Bio: 

Malcolm Joyce is Professor of Nuclear Engineering and Associate Dean for Research for the Faculty of Science & Technology at Lancaster University (UK).His research is focused on applied radiation detection, and particularly on nuclear material characterisation with organic scintillation detectors. He is author on > 160 journal papers and > 100 conference papers. He serves on the UK Government’s Nuclear Industry Research Advisory Board (NIRAB) and was awarded a high doctorate (DEng) in 2012, the James Watt medal (Institution of Civil Engineers) in 2014 and a Royal Society Wolfson Research Merit Award in 2016. He wrote ‘Nuclear Engineering: A Conceptual Guide to Nuclear Power’, published in 2017.

Title: 

Hybrid Data-Driven and Knowledge-Based Fraud Detection via Evidential Reasoning

Abstract:

In this presentation, a transparent machine learning process is discussed which can help make decisions by acquiring evidence and evaluating the reliability of evidence from both experience and training data. The Evidential Reasoning (ER) rule is used to combine multiple pieces of evidence gathered for multiple feature variables. Each piece of evidence is weighted and combined conjunctively with the weights trained for extended probabilistic inference. Supported by a multinational law firm and UK government, the system is trained by real-world datasets on insurance claims and implemented in to the law firm’s IT system to help monitoring and detecting car insurance fraud for its clients. Results from the application are presented, which reveal that the proposed method has high interpretability and outperforms a number of widely used machine learning models.

Bio: 

Dong-Ling Xu is Chair Professor of Decision Science and Systems at Decision and Cognitive Sciences Research Centre, Alliance Manchester Business School, The University of Manchester, UK. Over the past 30 years, she has been conducting research in data analysis, statistical inference, machine learning, decision support under uncertainty, system development and their applications. She has developed several interactive web and Windows based decision support systems. Those systems are used by organizations such as General Motors, Tesco, NHS, Ford, Shell, BP and CNOOC in a wide range of applications. The ER approach and its software implementation, the IDS software, is used by practitioners and researchers from over 50 countries. She has published over 100 peer reviewed journal papers, book chapters and books.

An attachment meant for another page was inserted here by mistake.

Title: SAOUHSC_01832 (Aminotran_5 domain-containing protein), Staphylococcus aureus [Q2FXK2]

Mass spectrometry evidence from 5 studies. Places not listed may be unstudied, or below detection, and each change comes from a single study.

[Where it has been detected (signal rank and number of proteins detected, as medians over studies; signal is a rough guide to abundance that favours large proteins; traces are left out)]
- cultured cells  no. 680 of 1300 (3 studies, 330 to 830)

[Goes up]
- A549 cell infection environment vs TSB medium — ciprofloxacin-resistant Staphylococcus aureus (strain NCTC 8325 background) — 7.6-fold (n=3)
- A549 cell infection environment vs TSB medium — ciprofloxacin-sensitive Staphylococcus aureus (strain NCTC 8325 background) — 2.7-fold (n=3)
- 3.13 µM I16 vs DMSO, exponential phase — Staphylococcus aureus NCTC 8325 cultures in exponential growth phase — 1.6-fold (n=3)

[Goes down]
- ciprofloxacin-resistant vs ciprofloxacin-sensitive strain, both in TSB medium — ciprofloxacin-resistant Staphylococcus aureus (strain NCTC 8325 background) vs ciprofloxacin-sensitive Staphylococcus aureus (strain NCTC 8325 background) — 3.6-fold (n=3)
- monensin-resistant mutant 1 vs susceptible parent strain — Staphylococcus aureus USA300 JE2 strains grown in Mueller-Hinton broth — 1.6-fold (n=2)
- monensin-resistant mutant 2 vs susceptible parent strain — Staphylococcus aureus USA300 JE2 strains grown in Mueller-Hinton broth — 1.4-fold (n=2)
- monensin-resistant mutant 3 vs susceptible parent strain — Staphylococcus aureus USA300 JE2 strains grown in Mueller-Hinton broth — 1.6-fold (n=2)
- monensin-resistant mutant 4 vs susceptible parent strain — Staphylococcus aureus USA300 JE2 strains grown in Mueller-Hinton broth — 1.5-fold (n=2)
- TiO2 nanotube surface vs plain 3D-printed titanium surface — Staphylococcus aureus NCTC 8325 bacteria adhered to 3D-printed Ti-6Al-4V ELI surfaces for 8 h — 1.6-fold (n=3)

Title:

Surface Metrology for Additive Manufacturing

Abstract: 

Additive manufacturing (AM) is paving its way toward the next industrial revolution with wide applications in key industrial sectors, e.g. aerospace, automotive, healthcare, defence. However, many technical barriers still hinder its full commercialisation today. One major issue is that AM processes are not robust enough and AM needs measurement methods for its process control and product verification. This presentation addresses the challenges of measuring and characterising AM surface texture. Various measurement techniques, including tactile, optical and X-ray computed tomography (XCT), are used to measure surfaces produced by selective laser melting (SLM) and electron beam melting (EBM). Their capabilities in measuring AM surface textures are evaluated and compared. Bespoke surface characterisation methods, including feature extraction and parameterisation, are developed in order to reflect the characteristics of AM processes. A case study is given to illustrate how to use XCT to measure an SLM built acetabular implant and how to use the advanced characterisation methods to evaluate the surface quality of the implant in terms of Osseo integration.

Bio: 

Shan Lou is a Senior Research Fellow at the Future Metrology Hub, with the University of Huddersfield.His expertise is surface metrology for additive manufacturing and X-ray computed tomography metrology. He was recently awarded two EPSRC grants to work on surface metrology for additive manufacturing, RCUK Catapult Researchers in Residence fellowship and EPSRC New Investigator grant. Previously, from 2006-2012, he was a R&D engineer with the Hexagon Metrology, a leading global company in the metrology industry. Dr Lou has co-authored 26 refereed journal and 27 conference publications. He is an active participating member of ASTM Committee F42 Additive Manufacturing Technologies, a committee member of the British Standard Institution CT working group, and an editorial board member of the journal ‘Bio-design and manufacturing’. He is a Chartered Engineer of the Institution of Mechanical Engineers and a member of the Institute of Mathematics and its Applications.